Malian forces involved in the fight against Islamist militants in the West African country executed 12 civilians in retaliation after a soldier was killed in a May attack, the UN mission in Mali said.
Mali’s fight against jihadist groups in the country has been marred by a series of alleged abuses, some of which government acknowledges.
Those abuses, as well as tit-for-tat attacks by rival ethnic groups, fuel surging violence across vast swathes of Mali, raising doubts about government’s ability to organise a July presidential election.
The UN mission in Mali (MINUSMA) said in a statement its investigation concluded Malian troops from the G5 Sahel – a joint task force with Niger, Chad, Burkina Faso and Mauritania – “summarily and/or arbitrarily executed 12 civilians at the Boulkessy cattle market” on May 19.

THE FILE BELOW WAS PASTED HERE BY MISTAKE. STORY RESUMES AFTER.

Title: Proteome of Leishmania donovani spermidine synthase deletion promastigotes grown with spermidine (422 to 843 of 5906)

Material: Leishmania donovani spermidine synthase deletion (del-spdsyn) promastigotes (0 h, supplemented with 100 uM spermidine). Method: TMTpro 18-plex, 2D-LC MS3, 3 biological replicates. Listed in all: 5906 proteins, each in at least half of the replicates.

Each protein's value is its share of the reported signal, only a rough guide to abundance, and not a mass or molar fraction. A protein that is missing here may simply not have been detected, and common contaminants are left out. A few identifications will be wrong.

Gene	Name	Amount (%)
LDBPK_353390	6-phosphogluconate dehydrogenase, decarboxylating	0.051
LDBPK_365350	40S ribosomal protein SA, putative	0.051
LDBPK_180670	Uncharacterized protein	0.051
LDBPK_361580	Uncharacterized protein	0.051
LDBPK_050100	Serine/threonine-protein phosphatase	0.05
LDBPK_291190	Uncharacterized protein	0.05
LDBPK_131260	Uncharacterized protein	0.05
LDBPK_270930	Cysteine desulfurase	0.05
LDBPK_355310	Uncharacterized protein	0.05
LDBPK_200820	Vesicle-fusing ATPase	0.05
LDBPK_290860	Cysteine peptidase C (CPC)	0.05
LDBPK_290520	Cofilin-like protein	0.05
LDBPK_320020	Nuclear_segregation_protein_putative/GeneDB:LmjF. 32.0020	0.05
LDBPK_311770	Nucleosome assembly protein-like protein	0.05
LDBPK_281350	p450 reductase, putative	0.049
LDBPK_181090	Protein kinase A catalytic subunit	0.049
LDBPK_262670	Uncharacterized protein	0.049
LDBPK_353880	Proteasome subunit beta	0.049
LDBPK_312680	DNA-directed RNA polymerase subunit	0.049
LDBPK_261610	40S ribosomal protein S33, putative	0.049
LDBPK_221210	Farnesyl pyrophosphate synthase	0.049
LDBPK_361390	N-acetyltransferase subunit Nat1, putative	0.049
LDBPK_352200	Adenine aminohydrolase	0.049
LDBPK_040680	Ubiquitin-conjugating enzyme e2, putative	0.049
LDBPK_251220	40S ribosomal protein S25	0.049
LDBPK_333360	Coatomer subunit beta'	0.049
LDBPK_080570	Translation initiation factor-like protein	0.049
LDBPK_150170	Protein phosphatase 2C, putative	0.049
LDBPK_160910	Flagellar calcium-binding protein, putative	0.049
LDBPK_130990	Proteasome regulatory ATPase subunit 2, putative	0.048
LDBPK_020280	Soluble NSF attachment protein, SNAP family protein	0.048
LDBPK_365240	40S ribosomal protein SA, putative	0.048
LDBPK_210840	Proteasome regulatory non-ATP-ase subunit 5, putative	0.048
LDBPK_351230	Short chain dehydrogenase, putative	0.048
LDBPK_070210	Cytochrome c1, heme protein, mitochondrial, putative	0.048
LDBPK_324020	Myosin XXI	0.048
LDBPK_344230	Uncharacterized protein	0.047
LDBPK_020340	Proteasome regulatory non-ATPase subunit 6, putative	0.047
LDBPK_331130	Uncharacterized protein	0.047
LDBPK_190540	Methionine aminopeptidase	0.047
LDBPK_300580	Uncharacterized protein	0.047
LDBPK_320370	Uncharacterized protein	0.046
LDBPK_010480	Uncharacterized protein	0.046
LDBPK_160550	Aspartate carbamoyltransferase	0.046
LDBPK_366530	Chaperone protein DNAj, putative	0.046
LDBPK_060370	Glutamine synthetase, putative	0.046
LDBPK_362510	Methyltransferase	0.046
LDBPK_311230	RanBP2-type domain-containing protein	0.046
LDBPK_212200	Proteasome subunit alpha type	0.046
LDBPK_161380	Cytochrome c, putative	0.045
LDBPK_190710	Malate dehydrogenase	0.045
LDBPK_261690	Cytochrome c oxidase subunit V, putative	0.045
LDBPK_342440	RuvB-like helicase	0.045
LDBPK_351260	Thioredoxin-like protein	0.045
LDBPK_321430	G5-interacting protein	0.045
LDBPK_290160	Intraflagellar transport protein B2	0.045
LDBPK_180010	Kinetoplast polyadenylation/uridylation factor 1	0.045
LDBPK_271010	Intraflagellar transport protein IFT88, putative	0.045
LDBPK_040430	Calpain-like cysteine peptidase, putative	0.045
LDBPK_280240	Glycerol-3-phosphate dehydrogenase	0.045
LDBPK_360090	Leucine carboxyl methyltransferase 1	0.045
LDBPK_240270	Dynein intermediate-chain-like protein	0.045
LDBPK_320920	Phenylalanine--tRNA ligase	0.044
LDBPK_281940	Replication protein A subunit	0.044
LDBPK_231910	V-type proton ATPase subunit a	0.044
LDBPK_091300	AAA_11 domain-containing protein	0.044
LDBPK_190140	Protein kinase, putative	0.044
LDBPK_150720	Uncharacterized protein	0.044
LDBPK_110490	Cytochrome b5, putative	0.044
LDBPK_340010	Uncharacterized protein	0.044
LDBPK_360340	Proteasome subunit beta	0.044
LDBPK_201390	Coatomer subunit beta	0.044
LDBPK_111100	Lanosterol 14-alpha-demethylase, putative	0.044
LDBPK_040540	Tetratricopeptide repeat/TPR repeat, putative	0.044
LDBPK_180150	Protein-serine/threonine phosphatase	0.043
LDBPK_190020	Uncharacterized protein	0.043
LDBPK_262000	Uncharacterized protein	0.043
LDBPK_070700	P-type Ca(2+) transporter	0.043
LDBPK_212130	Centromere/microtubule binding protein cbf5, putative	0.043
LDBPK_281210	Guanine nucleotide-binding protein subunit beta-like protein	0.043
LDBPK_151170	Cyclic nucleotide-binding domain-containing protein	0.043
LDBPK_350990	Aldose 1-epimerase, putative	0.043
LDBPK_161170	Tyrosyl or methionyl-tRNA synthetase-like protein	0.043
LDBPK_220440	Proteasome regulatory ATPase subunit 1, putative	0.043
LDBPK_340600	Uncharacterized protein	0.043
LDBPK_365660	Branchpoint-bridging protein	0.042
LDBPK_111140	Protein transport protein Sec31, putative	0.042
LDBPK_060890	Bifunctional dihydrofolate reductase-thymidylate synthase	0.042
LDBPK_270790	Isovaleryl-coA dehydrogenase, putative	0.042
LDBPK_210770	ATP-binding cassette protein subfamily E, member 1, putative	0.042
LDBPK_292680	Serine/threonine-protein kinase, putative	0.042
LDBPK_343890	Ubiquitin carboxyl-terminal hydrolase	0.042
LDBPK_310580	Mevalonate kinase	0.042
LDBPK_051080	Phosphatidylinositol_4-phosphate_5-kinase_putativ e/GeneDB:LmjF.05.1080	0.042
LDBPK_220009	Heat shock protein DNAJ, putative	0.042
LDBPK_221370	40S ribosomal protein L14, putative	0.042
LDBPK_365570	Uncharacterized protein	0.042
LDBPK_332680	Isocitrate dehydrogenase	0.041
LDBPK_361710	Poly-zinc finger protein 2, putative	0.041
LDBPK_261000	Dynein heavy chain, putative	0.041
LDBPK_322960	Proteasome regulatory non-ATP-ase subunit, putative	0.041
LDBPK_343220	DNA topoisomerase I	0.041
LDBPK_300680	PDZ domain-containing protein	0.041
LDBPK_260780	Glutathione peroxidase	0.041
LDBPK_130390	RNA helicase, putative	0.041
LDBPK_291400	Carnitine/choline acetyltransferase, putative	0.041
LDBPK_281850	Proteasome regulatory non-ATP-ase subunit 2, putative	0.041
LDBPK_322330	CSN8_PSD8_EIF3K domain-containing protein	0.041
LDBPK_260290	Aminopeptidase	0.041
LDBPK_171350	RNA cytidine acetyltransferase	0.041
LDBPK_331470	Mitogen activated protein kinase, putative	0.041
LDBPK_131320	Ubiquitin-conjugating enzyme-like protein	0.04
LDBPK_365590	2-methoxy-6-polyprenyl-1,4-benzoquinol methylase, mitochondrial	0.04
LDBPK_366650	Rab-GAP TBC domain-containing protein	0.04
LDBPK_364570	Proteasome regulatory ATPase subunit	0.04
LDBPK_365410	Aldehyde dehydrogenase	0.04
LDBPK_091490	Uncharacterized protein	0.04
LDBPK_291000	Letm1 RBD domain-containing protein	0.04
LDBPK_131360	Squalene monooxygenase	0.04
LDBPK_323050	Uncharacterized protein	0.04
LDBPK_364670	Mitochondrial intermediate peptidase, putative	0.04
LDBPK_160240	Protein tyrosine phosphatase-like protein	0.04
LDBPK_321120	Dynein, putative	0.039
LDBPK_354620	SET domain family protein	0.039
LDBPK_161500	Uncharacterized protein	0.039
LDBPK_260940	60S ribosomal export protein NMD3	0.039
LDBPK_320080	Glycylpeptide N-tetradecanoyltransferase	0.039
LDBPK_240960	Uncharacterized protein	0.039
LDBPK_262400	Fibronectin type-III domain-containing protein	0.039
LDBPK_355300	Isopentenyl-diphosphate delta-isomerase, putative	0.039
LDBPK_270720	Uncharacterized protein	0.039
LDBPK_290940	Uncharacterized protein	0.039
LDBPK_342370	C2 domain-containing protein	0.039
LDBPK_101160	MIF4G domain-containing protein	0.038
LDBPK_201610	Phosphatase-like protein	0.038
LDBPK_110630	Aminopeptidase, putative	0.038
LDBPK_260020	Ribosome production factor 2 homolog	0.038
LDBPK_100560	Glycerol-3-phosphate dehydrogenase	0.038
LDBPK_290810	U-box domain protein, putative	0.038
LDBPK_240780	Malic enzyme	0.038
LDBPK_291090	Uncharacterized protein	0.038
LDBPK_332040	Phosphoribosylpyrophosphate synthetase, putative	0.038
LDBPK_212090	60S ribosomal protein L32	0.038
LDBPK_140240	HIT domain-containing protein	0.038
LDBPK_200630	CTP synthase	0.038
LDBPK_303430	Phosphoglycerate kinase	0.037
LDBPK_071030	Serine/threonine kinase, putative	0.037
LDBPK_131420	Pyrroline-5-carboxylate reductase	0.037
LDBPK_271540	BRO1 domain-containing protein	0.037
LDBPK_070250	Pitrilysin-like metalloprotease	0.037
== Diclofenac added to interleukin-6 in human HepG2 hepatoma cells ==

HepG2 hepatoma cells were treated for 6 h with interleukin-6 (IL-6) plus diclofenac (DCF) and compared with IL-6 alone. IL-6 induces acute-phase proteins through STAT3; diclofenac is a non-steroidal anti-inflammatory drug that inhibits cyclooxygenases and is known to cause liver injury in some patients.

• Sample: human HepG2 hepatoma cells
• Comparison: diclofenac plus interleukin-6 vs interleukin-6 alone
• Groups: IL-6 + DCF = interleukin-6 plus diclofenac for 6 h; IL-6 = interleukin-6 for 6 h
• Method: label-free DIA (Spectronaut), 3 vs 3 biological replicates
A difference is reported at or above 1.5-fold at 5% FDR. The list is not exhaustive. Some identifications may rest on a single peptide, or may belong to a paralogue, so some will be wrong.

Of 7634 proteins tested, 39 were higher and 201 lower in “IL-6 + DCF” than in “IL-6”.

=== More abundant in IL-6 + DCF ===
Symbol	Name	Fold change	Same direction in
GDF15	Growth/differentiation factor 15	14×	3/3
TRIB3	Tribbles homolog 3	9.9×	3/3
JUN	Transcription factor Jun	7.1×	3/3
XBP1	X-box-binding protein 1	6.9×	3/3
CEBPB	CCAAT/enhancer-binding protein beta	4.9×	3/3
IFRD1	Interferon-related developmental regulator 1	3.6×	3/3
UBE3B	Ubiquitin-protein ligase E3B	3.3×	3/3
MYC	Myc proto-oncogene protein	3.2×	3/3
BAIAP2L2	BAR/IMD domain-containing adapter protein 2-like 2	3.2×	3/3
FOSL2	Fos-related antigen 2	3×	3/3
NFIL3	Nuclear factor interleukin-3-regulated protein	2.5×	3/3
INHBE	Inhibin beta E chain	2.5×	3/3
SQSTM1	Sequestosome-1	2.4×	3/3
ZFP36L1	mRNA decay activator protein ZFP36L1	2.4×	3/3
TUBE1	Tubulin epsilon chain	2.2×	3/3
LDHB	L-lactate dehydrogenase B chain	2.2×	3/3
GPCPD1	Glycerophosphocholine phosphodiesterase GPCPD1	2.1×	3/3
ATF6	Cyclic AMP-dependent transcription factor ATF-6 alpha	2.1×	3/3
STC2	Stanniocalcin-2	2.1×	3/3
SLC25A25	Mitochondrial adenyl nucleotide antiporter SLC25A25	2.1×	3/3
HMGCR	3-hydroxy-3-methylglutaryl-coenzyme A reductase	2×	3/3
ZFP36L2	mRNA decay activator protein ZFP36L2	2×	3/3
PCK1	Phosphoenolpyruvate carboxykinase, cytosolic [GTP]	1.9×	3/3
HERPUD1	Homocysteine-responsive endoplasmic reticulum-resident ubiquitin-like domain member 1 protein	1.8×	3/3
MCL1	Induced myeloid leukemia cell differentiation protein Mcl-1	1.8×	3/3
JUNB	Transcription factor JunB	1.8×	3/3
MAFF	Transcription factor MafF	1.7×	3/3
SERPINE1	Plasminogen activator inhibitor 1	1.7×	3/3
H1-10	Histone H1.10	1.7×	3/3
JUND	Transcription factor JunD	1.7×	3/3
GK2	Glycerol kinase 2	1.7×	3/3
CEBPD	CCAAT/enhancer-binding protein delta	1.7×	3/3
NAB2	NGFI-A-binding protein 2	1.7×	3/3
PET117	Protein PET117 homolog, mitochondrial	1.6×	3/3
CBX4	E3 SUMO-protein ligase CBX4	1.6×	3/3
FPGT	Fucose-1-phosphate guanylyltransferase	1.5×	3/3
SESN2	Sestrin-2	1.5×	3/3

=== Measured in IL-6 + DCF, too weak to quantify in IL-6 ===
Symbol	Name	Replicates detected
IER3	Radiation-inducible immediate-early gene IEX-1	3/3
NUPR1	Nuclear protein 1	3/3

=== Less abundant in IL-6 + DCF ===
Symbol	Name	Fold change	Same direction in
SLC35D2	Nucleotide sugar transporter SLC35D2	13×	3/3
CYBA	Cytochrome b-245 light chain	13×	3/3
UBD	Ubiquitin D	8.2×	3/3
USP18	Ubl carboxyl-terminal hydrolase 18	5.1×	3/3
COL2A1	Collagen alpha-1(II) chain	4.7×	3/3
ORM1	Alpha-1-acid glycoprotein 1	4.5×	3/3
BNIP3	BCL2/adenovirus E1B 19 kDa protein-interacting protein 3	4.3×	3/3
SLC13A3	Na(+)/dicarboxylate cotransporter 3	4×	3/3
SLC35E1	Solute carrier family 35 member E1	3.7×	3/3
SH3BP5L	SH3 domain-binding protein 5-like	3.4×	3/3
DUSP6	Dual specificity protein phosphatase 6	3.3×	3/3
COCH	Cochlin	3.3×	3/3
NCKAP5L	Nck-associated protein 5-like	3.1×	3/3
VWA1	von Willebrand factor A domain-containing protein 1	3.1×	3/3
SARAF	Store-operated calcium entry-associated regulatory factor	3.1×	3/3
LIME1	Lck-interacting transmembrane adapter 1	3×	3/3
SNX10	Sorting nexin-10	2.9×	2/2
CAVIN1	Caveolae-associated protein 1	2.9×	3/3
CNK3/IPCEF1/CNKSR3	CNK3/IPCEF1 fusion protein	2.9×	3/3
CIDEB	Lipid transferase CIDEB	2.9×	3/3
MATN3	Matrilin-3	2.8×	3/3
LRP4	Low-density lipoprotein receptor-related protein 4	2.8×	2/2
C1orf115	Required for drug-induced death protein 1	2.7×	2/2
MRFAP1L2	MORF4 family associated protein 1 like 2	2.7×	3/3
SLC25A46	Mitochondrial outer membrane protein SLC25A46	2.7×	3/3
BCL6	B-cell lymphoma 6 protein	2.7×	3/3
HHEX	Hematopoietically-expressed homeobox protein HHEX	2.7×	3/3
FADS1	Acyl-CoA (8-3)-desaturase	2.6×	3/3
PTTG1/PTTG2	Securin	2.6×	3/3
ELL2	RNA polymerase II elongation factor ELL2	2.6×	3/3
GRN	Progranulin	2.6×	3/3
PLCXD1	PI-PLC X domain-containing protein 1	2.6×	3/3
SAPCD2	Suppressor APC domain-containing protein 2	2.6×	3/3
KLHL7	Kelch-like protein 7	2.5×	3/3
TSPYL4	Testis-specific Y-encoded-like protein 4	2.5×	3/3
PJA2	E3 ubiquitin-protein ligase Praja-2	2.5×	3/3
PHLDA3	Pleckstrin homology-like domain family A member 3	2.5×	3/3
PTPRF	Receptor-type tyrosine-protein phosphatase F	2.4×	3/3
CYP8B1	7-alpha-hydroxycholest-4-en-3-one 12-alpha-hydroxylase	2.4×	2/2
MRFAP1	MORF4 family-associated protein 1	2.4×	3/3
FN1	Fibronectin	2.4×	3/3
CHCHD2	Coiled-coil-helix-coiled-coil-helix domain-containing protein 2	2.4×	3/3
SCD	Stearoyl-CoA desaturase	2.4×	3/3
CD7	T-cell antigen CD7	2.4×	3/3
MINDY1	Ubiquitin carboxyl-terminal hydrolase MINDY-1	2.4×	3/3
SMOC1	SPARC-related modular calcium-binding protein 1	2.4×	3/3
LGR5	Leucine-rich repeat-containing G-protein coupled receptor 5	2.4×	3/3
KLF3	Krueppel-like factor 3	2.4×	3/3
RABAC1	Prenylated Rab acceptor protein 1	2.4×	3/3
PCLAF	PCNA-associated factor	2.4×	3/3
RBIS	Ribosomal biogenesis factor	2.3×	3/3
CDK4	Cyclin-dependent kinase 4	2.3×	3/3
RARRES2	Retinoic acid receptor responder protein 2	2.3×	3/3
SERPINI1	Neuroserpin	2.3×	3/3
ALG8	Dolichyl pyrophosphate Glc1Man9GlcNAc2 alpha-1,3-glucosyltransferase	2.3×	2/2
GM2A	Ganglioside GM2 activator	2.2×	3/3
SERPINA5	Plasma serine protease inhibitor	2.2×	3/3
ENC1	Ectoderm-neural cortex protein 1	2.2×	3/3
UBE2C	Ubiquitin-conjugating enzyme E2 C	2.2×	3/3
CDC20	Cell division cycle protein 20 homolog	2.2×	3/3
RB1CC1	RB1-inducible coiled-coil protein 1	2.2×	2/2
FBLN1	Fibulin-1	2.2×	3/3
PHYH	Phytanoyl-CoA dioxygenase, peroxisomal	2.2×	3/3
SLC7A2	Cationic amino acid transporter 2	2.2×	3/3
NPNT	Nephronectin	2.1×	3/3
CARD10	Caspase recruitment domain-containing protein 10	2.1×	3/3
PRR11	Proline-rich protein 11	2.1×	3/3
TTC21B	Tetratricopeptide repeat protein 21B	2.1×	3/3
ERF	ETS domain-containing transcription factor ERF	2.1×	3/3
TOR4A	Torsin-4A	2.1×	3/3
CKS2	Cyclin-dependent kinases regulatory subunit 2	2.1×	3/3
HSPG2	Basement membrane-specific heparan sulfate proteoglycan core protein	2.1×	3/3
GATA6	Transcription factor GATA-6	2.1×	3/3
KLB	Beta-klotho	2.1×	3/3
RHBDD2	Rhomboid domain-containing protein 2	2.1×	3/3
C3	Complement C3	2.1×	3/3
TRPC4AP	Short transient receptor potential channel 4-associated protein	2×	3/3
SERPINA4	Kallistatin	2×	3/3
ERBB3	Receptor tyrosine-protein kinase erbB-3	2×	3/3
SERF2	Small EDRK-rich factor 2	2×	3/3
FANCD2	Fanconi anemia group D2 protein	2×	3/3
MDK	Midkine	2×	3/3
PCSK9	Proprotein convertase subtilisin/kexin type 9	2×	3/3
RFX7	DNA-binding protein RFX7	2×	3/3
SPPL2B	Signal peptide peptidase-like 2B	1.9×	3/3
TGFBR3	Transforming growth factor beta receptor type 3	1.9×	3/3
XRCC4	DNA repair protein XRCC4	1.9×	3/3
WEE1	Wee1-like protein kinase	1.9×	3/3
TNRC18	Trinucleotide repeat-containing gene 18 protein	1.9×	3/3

The report was handed to Mali’s government and Mahamat Saleh Annadif, MINUSMA head , “calls on the Malian authorities to ensure the investigation underway is carried out as quickly as possible”.
There was no immediate comment from Malian authorities.
Mali’s government said last week some soldiers were implicated in gross rights violations after the discovery of mass graves in central Mali. Rights groups allege widespread abuses but government rejects the claims.